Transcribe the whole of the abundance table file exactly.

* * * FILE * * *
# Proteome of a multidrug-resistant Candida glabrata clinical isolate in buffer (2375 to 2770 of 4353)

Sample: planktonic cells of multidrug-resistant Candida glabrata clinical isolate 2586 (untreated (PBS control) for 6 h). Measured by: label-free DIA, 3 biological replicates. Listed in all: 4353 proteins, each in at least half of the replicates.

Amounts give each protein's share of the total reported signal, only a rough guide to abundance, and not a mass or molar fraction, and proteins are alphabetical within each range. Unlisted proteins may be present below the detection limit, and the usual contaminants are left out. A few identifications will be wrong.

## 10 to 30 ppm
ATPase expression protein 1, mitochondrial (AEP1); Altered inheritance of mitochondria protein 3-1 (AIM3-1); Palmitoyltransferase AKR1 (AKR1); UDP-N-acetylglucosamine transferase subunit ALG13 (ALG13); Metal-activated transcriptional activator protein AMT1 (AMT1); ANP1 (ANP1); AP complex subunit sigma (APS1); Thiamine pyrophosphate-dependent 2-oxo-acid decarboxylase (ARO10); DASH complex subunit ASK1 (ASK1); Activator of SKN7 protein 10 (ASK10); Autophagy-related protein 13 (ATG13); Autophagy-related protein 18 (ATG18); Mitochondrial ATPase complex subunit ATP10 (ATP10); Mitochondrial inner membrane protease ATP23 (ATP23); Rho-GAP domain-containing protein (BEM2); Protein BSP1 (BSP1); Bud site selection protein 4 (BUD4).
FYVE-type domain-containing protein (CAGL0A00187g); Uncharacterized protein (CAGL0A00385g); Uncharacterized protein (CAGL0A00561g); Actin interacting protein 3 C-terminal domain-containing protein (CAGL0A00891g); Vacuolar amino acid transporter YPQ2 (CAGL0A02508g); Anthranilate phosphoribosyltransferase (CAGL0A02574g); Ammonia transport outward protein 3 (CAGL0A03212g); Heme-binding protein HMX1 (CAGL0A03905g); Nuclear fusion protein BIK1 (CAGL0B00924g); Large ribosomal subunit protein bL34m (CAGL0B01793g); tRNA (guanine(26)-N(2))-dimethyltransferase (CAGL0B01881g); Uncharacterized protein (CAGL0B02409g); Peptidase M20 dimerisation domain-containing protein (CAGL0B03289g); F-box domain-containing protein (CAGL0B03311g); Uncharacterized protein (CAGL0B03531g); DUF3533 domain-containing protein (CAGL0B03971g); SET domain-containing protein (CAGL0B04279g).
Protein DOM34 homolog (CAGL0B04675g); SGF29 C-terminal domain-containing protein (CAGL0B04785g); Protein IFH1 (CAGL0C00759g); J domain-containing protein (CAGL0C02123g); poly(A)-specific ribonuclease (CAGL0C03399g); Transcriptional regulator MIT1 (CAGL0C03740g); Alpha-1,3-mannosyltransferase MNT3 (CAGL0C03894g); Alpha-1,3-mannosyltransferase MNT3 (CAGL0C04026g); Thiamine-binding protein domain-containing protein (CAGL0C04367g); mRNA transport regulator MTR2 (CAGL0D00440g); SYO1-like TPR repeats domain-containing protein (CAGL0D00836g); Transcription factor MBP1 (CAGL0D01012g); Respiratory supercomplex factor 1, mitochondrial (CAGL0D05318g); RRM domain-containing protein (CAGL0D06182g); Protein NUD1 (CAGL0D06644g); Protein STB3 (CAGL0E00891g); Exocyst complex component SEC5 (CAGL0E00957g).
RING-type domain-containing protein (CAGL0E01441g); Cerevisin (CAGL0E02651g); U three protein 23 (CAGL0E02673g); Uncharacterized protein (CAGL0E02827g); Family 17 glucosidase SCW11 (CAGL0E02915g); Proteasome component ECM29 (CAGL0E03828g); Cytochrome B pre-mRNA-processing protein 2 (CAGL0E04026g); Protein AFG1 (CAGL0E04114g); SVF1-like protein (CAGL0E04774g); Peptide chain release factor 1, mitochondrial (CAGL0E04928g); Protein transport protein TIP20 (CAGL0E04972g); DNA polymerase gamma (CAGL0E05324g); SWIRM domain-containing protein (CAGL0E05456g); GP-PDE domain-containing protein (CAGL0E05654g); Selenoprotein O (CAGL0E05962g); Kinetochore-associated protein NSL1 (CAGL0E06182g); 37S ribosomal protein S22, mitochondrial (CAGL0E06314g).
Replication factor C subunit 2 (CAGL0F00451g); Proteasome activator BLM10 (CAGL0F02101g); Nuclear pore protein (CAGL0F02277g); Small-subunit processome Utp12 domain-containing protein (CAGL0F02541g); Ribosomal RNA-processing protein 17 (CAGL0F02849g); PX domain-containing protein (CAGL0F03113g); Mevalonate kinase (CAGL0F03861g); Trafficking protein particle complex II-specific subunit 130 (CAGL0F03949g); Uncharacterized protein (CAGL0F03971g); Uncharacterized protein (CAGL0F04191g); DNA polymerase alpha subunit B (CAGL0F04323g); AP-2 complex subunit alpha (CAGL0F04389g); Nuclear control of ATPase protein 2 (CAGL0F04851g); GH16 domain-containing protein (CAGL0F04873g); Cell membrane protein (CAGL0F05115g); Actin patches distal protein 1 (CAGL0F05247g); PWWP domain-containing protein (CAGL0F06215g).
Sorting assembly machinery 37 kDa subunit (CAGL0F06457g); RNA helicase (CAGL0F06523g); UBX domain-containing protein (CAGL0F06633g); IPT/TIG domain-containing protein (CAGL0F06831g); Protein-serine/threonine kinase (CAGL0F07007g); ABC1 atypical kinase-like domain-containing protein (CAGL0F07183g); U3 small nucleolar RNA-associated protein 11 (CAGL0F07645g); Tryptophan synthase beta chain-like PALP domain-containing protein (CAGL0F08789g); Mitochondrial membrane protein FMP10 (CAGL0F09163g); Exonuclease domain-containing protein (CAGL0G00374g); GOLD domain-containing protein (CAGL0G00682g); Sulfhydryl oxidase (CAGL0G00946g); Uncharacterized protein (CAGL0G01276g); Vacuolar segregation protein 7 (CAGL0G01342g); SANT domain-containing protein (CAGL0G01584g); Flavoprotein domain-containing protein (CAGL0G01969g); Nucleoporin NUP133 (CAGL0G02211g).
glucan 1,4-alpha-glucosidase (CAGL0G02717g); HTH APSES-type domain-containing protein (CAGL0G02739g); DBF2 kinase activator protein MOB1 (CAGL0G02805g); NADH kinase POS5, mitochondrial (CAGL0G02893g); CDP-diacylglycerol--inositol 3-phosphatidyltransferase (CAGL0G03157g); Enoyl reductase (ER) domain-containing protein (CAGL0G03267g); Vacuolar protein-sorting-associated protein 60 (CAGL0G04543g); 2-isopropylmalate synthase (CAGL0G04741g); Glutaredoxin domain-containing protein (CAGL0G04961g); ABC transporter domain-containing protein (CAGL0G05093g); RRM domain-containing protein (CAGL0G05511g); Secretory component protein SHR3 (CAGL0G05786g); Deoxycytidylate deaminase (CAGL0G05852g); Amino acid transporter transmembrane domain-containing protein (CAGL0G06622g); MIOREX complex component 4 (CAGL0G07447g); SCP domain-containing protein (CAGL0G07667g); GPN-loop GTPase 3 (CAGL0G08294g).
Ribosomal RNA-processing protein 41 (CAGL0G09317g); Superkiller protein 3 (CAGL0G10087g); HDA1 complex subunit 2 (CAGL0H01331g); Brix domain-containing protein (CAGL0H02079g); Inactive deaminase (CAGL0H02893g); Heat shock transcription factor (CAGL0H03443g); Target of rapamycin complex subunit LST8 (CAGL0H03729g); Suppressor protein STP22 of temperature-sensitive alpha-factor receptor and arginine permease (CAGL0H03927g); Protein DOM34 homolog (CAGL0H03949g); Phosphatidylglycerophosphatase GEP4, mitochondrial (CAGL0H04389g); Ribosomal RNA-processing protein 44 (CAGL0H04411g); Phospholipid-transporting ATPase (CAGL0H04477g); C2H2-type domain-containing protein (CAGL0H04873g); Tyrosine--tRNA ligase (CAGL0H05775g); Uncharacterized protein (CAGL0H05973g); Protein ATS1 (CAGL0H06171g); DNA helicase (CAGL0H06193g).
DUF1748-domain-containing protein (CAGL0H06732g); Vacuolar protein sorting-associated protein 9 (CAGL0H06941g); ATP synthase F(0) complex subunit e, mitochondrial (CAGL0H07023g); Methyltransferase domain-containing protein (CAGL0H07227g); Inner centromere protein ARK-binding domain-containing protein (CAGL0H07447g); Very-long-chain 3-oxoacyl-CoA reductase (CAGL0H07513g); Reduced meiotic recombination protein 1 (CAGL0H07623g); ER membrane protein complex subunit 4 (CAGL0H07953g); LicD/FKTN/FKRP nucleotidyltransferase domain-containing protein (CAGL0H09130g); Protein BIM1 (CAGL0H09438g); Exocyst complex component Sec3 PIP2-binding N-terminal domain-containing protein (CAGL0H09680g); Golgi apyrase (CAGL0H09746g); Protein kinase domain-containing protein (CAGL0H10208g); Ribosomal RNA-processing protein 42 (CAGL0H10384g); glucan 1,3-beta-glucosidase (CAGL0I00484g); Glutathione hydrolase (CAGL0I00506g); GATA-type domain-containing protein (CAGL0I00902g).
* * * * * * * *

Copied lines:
# Proteome of a multidrug-resistant Candida glabrata clinical isolate in buffer (2375 to 2770 of 4353)

Sample: planktonic cells of multidrug-resistant Candida glabrata clinical isolate 2586 (untreated (PBS control) for 6 h). Measured by: label-free DIA, 3 biological replicates. Listed in all: 4353 proteins, each in at least half of the replicates.

Amounts give each protein's share of the total reported signal, only a rough guide to abundance, and not a mass or molar fraction, and proteins are alphabetical within each range. Unlisted proteins may be present below the detection limit, and the usual contaminants are left out. A few identifications will be wrong.

## 10 to 30 ppm
ATPase expression protein 1, mitochondrial (AEP1); Altered inheritance of mitochondria protein 3-1 (AIM3-1); Palmitoyltransferase AKR1 (AKR1); UDP-N-acetylglucosamine transferase subunit ALG13 (ALG13); Metal-activated transcriptional activator protein AMT1 (AMT1); ANP1 (ANP1); AP complex subunit sigma (APS1); Thiamine pyrophosphate-dependent 2-oxo-acid decarboxylase (ARO10); DASH complex subunit ASK1 (ASK1); Activator of SKN7 protein 10 (ASK10); Autophagy-related protein 13 (ATG13); Autophagy-related protein 18 (ATG18); Mitochondrial ATPase complex subunit ATP10 (ATP10); Mitochondrial inner membrane protease ATP23 (ATP23); Rho-GAP domain-containing protein (BEM2); Protein BSP1 (BSP1); Bud site selection protein 4 (BUD4).
FYVE-type domain-containing protein (CAGL0A00187g); Uncharacterized protein (CAGL0A00385g); Uncharacterized protein (CAGL0A00561g); Actin interacting protein 3 C-terminal domain-containing protein (CAGL0A00891g); Vacuolar amino acid transporter YPQ2 (CAGL0A02508g); Anthranilate phosphoribosyltransferase (CAGL0A02574g); Ammonia transport outward protein 3 (CAGL0A03212g); Heme-binding protein HMX1 (CAGL0A03905g); Nuclear fusion protein BIK1 (CAGL0B00924g); Large ribosomal subunit protein bL34m (CAGL0B01793g); tRNA (guanine(26)-N(2))-dimethyltransferase (CAGL0B01881g); Uncharacterized protein (CAGL0B02409g); Peptidase M20 dimerisation domain-containing protein (CAGL0B03289g); F-box domain-containing protein (CAGL0B03311g); Uncharacterized protein (CAGL0B03531g); DUF3533 domain-containing protein (CAGL0B03971g); SET domain-containing protein (CAGL0B04279g).
Protein DOM34 homolog (CAGL0B04675g); SGF29 C-terminal domain-containing protein (CAGL0B04785g); Protein IFH1 (CAGL0C00759g); J domain-containing protein (CAGL0C02123g); poly(A)-specific ribonuclease (CAGL0C03399g); Transcriptional regulator MIT1 (CAGL0C03740g); Alpha-1,3-mannosyltransferase MNT3 (CAGL0C03894g); Alpha-1,3-mannosyltransferase MNT3 (CAGL0C04026g); Thiamine-binding protein domain-containing protein (CAGL0C04367g); mRNA transport regulator MTR2 (CAGL0D00440g); SYO1-like TPR repeats domain-containing protein (CAGL0D00836g); Transcription factor MBP1 (CAGL0D01012g); Respiratory supercomplex factor 1, mitochondrial (CAGL0D05318g); RRM domain-containing protein (CAGL0D06182g); Protein NUD1 (CAGL0D06644g); Protein STB3 (CAGL0E00891g); Exocyst complex component SEC5 (CAGL0E00957g).
RING-type domain-containing protein (CAGL0E01441g); Cerevisin (CAGL0E02651g); U three protein 23 (CAGL0E02673g); Uncharacterized protein (CAGL0E02827g); Family 17 glucosidase SCW11 (CAGL0E02915g); Proteasome component ECM29 (CAGL0E03828g); Cytochrome B pre-mRNA-processing protein 2 (CAGL0E04026g); Protein AFG1 (CAGL0E04114g); SVF1-like protein (CAGL0E04774g); Peptide chain release factor 1, mitochondrial (CAGL0E04928g); Protein transport protein TIP20 (CAGL0E04972g); DNA polymerase gamma (CAGL0E05324g); SWIRM domain-containing protein (CAGL0E05456g); GP-PDE domain-containing protein (CAGL0E05654g); Selenoprotein O (CAGL0E05962g); Kinetochore-associated protein NSL1 (CAGL0E06182g); 37S ribosomal protein S22, mitochondrial (CAGL0E06314g).
Replication factor C subunit 2 (CAGL0F00451g); Proteasome activator BLM10 (CAGL0F02101g); Nuclear pore protein (CAGL0F02277g); Small-subunit processome Utp12 domain-containing protein (CAGL0F02541g); Ribosomal RNA-processing protein 17 (CAGL0F02849g); PX domain-containing protein (CAGL0F03113g); Mevalonate kinase (CAGL0F03861g); Trafficking protein particle complex II-specific subunit 130 (CAGL0F03949g); Uncharacterized protein (CAGL0F03971g); Uncharacterized protein (CAGL0F04191g); DNA polymerase alpha subunit B (CAGL0F04323g); AP-2 complex subunit alpha (CAGL0F04389g); Nuclear control of ATPase protein 2 (CAGL0F04851g); GH16 domain-containing protein (CAGL0F04873g); Cell membrane protein (CAGL0F05115g); Actin patches distal protein 1 (CAGL0F05247g); PWWP domain-containing protein (CAGL0F06215g).
Sorting assembly machinery 37 kDa subunit (CAGL0F06457g); RNA helicase (CAGL0F06523g); UBX domain-containing protein (CAGL0F06633g); IPT/TIG domain-containing protein (CAGL0F06831g); Protein-serine/threonine kinase (CAGL0F07007g); ABC1 atypical kinase-like domain-containing protein (CAGL0F07183g); U3 small nucleolar RNA-associated protein 11 (CAGL0F07645g); Tryptophan synthase beta chain-like PALP domain-containing protein (CAGL0F08789g); Mitochondrial membrane protein FMP10 (CAGL0F09163g); Exonuclease domain-containing protein (CAGL0G00374g); GOLD domain-containing protein (CAGL0G00682g); Sulfhydryl oxidase (CAGL0G00946g); Uncharacterized protein (CAGL0G01276g); Vacuolar segregation protein 7 (CAGL0G01342g); SANT domain-containing protein (CAGL0G01584g); Flavoprotein domain-containing protein (CAGL0G01969g); Nucleoporin NUP133 (CAGL0G02211g).
glucan 1,4-alpha-glucosidase (CAGL0G02717g); HTH APSES-type domain-containing protein (CAGL0G02739g); DBF2 kinase activator protein MOB1 (CAGL0G02805g); NADH kinase POS5, mitochondrial (CAGL0G02893g); CDP-diacylglycerol--inositol 3-phosphatidyltransferase (CAGL0G03157g); Enoyl reductase (ER) domain-containing protein (CAGL0G03267g); Vacuolar protein-sorting-associated protein 60 (CAGL0G04543g); 2-isopropylmalate synthase (CAGL0G04741g); Glutaredoxin domain-containing protein (CAGL0G04961g); ABC transporter domain-containing protein (CAGL0G05093g); RRM domain-containing protein (CAGL0G05511g); Secretory component protein SHR3 (CAGL0G05786g); Deoxycytidylate deaminase (CAGL0G05852g); Amino acid transporter transmembrane domain-containing protein (CAGL0G06622g); MIOREX complex component 4 (CAGL0G07447g); SCP domain-containing protein (CAGL0G07667g); GPN-loop GTPase 3 (CAGL0G08294g).
Ribosomal RNA-processing protein 41 (CAGL0G09317g); Superkiller protein 3 (CAGL0G10087g); HDA1 complex subunit 2 (CAGL0H01331g); Brix domain-containing protein (CAGL0H02079g); Inactive deaminase (CAGL0H02893g); Heat shock transcription factor (CAGL0H03443g); Target of rapamycin complex subunit LST8 (CAGL0H03729g); Suppressor protein STP22 of temperature-sensitive alpha-factor receptor and arginine permease (CAGL0H03927g); Protein DOM34 homolog (CAGL0H03949g); Phosphatidylglycerophosphatase GEP4, mitochondrial (CAGL0H04389g); Ribosomal RNA-processing protein 44 (CAGL0H04411g); Phospholipid-transporting ATPase (CAGL0H04477g); C2H2-type domain-containing protein (CAGL0H04873g); Tyrosine--tRNA ligase (CAGL0H05775g); Uncharacterized protein (CAGL0H05973g); Protein ATS1 (CAGL0H06171g); DNA helicase (CAGL0H06193g).
DUF1748-domain-containing protein (CAGL0H06732g); Vacuolar protein sorting-associated protein 9 (CAGL0H06941g); ATP synthase F(0) complex subunit e, mitochondrial (CAGL0H07023g); Methyltransferase domain-containing protein (CAGL0H07227g); Inner centromere protein ARK-binding domain-containing protein (CAGL0H07447g); Very-long-chain 3-oxoacyl-CoA reductase (CAGL0H07513g); Reduced meiotic recombination protein 1 (CAGL0H07623g); ER membrane protein complex subunit 4 (CAGL0H07953g); LicD/FKTN/FKRP nucleotidyltransferase domain-containing protein (CAGL0H09130g); Protein BIM1 (CAGL0H09438g); Exocyst complex component Sec3 PIP2-binding N-terminal domain-containing protein (CAGL0H09680g); Golgi apyrase (CAGL0H09746g); Protein kinase domain-containing protein (CAGL0H10208g); Ribosomal RNA-processing protein 42 (CAGL0H10384g); glucan 1,3-beta-glucosidase (CAGL0I00484g); Glutathione hydrolase (CAGL0I00506g); GATA-type domain-containing protein (CAGL0I00902g).